In the final days of the campaign, progress is rarely made based upon some last minute pitch or new policy stance. At this point, votes are won or lost based upon the ground game.
What counts now are the efforts of thousands of volunteers and campaign staff members to capitalize on all the work done so far, and get out the vote.
As Barack Obama has emerged as a candidate in February 2007 that many of his opponents in both parties saw as too young and inexperienced, it does seem to me that he has excelled in a way that his opponents overlooked. His experience as a community organizer has been reflected in the way he has run his campaign, in his success in the primaries and the general election, and hopefully in the way he will run the country.
He has won the ground game over and over again.
And now its time for one more repeat performance.
As I watch the steady influx of polling data showing Obama ahead in key swing states, I am impressed with the way this candidate has run a smart campaign.
The other side has had lots of unforced errors, and the Obama campaign has been sure and steady.
In these final days, I also just wanted to say a word of thanks to the thousands of volunteers who over the past months have made this happen. The news is full of talk of possible victories in places like Virginia, and perhaps North Carolina and Indiana. Blue states have stayed blue, and red states are changing.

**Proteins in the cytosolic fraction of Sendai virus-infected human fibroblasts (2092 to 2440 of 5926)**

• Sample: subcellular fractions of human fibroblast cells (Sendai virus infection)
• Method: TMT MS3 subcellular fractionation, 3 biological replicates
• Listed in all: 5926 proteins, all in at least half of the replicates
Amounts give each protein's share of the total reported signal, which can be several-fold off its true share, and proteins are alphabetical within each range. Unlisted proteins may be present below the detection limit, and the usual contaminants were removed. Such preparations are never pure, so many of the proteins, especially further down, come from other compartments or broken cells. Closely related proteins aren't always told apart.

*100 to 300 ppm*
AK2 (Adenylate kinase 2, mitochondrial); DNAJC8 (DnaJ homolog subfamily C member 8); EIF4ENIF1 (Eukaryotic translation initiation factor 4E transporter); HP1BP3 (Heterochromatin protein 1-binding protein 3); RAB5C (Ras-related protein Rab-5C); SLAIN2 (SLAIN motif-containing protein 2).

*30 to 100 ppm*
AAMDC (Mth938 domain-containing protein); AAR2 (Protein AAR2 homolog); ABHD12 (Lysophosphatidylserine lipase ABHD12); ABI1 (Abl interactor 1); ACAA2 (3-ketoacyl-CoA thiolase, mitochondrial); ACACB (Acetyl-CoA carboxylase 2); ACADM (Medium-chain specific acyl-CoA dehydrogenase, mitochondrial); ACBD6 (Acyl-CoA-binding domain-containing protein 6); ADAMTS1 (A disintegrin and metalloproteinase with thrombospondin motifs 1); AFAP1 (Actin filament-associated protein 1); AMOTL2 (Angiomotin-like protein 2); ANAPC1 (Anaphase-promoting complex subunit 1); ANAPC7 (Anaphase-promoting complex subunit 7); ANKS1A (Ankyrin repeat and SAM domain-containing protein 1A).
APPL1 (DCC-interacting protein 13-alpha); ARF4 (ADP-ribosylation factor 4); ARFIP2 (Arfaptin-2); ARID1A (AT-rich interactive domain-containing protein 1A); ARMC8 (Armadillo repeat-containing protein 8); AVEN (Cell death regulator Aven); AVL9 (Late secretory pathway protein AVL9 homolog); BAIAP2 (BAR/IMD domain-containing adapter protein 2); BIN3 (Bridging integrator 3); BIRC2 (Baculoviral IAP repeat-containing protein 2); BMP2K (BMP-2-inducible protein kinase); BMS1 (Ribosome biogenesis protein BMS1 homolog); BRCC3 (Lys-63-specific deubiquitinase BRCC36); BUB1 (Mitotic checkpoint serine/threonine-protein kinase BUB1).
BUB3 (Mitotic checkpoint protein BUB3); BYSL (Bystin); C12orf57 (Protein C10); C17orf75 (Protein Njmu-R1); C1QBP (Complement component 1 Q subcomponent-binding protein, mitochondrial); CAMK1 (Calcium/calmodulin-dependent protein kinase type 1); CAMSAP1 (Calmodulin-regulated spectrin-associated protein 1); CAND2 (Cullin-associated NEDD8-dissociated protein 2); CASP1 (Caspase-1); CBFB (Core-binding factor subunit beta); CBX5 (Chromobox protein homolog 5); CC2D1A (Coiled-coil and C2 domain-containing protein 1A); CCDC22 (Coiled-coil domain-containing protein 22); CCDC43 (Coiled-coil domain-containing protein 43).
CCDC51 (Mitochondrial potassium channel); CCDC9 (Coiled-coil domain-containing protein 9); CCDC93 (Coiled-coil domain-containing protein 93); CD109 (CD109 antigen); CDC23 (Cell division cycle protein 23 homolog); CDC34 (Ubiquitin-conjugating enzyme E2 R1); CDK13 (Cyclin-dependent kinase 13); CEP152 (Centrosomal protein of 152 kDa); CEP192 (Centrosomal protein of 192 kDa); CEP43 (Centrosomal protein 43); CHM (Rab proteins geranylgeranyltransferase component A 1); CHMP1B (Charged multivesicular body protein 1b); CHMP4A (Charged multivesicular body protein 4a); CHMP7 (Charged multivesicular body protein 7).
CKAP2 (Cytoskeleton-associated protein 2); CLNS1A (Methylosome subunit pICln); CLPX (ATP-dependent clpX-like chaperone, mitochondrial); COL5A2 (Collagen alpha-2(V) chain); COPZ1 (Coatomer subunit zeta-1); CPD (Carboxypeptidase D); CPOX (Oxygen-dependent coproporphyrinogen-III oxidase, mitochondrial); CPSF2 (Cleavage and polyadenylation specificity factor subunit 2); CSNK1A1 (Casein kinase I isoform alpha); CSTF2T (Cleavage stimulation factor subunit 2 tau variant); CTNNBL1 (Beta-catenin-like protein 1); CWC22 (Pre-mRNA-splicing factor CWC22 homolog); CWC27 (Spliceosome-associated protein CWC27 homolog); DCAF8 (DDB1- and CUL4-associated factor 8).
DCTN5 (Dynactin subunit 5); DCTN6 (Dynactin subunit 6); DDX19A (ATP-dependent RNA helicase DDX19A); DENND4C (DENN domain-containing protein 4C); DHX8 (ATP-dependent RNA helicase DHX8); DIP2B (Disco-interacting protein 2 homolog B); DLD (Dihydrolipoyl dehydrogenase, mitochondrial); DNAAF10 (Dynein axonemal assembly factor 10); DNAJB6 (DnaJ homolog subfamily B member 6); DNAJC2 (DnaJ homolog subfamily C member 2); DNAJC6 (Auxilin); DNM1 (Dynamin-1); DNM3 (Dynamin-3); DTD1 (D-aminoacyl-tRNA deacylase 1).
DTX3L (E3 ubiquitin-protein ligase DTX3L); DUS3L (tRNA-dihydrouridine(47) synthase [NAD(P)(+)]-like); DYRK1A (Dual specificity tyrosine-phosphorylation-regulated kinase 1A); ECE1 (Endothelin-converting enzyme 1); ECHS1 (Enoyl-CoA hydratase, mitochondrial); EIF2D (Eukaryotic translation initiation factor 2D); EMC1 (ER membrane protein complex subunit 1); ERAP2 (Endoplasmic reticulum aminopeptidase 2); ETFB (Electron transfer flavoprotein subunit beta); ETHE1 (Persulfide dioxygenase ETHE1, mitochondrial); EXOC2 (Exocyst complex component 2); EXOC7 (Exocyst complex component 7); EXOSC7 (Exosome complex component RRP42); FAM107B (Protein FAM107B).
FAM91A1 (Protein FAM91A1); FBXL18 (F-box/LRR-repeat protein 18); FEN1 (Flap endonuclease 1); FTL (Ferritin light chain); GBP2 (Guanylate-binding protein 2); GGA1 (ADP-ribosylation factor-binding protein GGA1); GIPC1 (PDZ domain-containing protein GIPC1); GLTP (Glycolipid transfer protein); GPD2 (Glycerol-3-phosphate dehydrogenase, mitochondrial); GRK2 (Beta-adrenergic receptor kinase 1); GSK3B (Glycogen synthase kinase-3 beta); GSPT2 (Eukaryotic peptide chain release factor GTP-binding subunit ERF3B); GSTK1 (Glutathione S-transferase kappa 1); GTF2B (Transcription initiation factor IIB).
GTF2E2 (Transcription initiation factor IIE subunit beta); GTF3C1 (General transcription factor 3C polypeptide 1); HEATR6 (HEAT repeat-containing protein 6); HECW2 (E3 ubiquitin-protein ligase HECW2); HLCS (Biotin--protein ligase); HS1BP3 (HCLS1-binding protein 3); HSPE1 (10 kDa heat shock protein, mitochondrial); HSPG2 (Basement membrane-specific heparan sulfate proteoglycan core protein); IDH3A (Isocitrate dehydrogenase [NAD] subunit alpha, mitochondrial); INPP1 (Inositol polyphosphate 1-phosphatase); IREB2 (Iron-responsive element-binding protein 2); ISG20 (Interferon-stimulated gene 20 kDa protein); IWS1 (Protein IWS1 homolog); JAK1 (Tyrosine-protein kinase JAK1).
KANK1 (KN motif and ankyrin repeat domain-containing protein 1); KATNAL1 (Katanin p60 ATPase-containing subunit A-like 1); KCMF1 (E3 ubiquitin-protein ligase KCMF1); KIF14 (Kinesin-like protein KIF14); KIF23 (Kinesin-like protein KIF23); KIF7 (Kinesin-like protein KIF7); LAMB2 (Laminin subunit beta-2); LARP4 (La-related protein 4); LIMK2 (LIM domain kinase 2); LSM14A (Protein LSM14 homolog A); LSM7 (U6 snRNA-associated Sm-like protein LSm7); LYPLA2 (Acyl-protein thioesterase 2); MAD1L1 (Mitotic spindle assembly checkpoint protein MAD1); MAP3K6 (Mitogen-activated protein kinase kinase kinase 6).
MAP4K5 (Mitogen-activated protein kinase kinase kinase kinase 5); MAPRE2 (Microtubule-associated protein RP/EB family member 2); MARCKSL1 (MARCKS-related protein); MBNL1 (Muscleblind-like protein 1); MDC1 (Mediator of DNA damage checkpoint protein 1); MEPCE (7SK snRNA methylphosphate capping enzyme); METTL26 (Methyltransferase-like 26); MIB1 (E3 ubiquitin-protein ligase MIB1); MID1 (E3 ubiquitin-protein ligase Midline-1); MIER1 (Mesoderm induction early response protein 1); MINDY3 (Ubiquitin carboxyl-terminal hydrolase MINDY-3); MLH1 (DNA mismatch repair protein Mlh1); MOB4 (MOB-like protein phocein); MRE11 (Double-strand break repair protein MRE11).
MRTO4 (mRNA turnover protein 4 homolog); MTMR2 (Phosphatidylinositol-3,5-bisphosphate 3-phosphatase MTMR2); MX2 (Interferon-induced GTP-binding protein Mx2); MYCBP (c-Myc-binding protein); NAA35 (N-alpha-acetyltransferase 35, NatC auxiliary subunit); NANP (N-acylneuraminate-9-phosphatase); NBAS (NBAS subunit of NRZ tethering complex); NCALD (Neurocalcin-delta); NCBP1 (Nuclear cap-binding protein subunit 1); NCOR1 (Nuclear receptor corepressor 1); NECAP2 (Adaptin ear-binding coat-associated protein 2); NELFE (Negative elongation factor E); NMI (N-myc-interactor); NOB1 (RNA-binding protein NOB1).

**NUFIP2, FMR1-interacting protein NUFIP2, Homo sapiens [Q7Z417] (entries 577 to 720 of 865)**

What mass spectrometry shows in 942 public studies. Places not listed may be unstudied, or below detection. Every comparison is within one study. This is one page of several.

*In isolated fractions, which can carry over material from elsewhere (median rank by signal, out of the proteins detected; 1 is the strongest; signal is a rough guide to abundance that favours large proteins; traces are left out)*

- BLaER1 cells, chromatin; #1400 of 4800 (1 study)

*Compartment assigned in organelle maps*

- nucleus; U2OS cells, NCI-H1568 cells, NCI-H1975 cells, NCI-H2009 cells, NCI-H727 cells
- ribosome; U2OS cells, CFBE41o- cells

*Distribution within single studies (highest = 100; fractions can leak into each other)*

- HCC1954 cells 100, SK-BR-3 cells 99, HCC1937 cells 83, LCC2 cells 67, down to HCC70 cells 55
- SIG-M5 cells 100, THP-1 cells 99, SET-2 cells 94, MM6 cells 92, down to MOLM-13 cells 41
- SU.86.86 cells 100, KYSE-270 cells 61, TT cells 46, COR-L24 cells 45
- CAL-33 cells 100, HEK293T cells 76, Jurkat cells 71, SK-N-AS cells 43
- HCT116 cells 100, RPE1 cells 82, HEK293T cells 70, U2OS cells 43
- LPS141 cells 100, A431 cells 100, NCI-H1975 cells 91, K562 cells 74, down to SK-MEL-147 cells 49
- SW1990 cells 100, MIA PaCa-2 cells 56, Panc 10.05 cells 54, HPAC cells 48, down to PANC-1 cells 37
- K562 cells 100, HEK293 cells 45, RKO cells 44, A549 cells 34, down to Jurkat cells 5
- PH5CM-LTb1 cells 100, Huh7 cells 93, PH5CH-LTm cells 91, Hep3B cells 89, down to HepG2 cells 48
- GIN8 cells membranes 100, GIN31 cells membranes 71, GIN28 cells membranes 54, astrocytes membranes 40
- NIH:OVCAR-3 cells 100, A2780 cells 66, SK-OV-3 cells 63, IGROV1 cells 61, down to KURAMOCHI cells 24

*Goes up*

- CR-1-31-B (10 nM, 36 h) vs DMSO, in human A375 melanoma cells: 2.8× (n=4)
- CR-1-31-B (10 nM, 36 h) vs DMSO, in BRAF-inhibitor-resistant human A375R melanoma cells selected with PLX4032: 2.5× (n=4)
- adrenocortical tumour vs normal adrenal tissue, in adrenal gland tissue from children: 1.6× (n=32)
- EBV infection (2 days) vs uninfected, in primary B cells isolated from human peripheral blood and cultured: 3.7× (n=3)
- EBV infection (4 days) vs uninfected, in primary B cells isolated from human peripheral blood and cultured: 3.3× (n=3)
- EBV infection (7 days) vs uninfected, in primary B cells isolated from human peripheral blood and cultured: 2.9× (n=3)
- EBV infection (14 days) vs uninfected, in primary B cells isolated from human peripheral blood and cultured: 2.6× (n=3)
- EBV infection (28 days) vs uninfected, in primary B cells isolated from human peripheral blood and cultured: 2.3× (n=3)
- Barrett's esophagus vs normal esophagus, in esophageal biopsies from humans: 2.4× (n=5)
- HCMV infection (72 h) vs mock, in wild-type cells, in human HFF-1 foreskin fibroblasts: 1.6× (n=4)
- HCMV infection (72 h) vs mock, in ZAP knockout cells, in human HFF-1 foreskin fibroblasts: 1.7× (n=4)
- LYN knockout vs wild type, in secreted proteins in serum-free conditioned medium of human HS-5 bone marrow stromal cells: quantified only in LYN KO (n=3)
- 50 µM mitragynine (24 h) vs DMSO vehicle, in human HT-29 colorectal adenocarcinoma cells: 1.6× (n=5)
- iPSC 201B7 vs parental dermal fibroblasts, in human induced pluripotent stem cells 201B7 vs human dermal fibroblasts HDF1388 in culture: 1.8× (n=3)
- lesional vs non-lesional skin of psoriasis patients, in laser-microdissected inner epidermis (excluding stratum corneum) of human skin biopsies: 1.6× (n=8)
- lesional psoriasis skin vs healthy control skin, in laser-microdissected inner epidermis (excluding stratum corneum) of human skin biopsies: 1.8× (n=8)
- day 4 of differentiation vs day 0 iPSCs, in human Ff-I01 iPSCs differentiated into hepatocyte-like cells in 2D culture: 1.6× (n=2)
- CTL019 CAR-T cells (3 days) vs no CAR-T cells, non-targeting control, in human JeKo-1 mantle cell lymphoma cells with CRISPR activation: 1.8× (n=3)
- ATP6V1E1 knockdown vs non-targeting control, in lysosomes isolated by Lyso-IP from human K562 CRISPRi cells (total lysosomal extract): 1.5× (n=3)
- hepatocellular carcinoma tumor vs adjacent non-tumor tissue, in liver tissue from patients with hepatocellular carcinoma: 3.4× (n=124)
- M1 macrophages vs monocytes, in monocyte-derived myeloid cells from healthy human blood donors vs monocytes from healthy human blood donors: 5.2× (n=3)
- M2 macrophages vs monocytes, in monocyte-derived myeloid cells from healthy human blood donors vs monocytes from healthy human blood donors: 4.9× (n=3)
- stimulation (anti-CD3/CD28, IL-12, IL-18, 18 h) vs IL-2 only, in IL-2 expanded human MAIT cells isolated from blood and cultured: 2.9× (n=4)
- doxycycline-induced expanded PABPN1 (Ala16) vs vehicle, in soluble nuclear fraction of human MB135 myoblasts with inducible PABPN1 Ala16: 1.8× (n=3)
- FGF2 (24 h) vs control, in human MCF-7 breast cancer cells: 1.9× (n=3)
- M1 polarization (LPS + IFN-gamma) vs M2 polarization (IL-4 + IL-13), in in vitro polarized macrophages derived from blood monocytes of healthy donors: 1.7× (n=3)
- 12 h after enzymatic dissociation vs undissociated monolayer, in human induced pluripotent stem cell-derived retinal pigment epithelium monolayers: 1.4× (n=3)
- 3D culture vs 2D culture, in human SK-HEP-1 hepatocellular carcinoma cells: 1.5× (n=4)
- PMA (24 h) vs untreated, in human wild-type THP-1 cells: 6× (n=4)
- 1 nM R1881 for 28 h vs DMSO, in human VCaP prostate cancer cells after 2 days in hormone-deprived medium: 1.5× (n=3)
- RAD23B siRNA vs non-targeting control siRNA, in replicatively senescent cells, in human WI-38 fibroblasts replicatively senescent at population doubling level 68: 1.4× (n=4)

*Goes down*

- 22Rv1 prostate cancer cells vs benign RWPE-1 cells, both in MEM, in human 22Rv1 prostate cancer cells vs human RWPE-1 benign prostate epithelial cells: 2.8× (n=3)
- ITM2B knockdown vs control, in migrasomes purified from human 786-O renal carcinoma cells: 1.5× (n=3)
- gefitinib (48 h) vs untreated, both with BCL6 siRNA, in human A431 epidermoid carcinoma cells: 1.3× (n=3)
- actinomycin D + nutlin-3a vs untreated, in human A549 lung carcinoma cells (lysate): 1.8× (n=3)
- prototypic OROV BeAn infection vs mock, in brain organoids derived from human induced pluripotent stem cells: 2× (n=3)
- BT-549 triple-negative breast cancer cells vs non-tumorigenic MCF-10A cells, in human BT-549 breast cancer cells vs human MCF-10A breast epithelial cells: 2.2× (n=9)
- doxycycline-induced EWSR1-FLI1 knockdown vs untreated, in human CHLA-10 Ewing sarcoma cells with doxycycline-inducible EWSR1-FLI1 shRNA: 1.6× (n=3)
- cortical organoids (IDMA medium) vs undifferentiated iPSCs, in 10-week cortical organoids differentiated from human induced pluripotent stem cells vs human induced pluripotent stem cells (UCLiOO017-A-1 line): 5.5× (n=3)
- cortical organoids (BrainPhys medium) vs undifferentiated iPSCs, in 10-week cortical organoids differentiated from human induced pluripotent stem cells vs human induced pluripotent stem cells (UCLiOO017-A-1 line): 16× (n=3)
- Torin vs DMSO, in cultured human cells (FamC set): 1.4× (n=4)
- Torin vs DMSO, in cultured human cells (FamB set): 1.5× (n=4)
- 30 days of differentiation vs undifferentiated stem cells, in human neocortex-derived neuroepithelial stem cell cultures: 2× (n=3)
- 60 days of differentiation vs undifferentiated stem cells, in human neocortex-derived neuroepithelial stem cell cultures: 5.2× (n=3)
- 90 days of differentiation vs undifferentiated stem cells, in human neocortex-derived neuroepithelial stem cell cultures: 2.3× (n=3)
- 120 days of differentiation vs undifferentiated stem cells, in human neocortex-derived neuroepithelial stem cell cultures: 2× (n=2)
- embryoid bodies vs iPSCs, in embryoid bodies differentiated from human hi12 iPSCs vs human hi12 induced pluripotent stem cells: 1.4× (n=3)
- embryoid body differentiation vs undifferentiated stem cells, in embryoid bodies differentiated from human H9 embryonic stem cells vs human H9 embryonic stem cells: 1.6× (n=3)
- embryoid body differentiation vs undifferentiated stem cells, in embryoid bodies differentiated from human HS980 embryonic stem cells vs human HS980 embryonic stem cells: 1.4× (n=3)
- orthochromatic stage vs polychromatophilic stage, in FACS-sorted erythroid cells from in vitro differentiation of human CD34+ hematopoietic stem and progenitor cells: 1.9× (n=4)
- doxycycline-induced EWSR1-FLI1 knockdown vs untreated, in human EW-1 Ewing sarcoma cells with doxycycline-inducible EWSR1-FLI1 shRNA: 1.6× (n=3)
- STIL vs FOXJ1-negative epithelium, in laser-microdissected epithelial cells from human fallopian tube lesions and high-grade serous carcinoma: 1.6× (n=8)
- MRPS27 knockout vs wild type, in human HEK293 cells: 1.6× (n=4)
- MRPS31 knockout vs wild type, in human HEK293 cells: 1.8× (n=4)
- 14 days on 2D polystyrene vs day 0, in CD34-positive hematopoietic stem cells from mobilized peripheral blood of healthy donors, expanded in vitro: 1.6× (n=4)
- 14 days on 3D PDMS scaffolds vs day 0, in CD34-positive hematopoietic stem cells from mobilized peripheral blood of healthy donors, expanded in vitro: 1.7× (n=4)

I have contributed to the campaign, and volunteered some time. But I have met so many people who have devoted many more hours, have traveled great distances, and have made this campaign part of their lives.
We all owe a great debt of thanks to those of you who have done so much.
I know its not over yet, and that these coming days are crucial.
But I also want to make explicit what perhaps too often goes unstated.
All of us owe thanks to those of you who are making the ground game work. This is the kind of effort that makes democracy work.
Hang in there. The finish line is just around the corner.